Towards Flipped Learning (TOFLE)
Towards Flipped Learning (TOFLE) is a project in which we aim to develop teaching practices from traditional teaching towards flipped learning.
Engaged and active students when teaching is delivered using the flipped classroom approach. (Picture © Pixabay)
About the project
How to get students to be more active in the lectures? How to focus more on the learning process and understanding, instead of the outcome (i.e., exam grade) only? How to utilize technology more efficiently in teaching? These were the key questions raised before the project started. Would going from traditional teacher-centred classroom towards flipped and student-centred classroom help us to answer these questions?
The aim of the project is to start to develop and implement the flipped classroom method in one course (SPED4400) provided for master students at the Department of Special Needs Education during autumn 2019.
There are two parts in the project:
In part one, we will do an excursion to Finland, to learn more about flipped classroom/learning. At the University of Eastern Finland, flipped classroom has been used as a teaching method at many different departments, ranging from education to physics, with very positive experiences and learning results. You can read more about our trip to Finland here.
The take-aways from the visit to Finland will be used in planning and implementing teaching practices for one course in autumn 2019 (Part II). The course, in which we will apply the flipped classroom method, will focus on development of mathematical skills and mathematical learning difficulties. The course will last the whole autumn semester. Traditionally, the course has had several lectures, a course assignment and a final exam. In this project we aim to flip the teaching so that the teaching includes online lectures (videos, which can be watched flexibly at any time anywhere), contact sessions emphasizing peer learning, and various learning assignments during the course. Canvas will be used as a learning platform, which enables us to structure the course, share all materials, have discussions with students, quizzes, etc.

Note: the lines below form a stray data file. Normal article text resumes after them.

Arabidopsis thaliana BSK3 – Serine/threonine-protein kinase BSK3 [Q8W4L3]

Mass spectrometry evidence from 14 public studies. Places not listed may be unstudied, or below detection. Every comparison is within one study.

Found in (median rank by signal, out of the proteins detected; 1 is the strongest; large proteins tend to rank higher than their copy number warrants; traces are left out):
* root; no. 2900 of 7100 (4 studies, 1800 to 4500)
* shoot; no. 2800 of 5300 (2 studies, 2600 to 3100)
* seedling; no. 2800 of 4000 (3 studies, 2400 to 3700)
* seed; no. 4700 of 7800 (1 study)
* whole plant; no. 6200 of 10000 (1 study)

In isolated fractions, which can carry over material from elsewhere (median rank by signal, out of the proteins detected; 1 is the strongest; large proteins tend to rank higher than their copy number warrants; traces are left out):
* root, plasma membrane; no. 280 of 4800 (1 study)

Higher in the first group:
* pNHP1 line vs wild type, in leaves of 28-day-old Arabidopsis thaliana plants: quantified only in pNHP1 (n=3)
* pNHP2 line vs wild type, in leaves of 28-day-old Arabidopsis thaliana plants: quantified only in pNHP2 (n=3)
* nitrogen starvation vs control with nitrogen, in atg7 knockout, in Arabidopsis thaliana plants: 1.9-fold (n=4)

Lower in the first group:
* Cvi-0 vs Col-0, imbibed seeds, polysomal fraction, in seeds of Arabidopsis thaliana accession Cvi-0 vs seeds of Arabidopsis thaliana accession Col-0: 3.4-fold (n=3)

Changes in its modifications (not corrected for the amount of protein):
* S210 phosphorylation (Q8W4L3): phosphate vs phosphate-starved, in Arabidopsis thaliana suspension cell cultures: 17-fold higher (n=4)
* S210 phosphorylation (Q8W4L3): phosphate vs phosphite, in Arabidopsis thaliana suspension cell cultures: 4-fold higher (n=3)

We expect that the students are more engaged and active in the course once it is delivered using the flipped classroom approach, and thus good learning outcomes are achieved. We expect that the chosen technological tools and methods will partly help in reaching this goal. Students are asked to evaluate the course in the beginning, midway and in the end of the course.
We will report our flipped classroom journey by writing some news on a regular basis. By the end of the project, a seminar will be given, and experiences shared at the faculty level.
Department of Special Needs Education (Part I), 2019
Faculty of Educational Sciences (Part II), 2019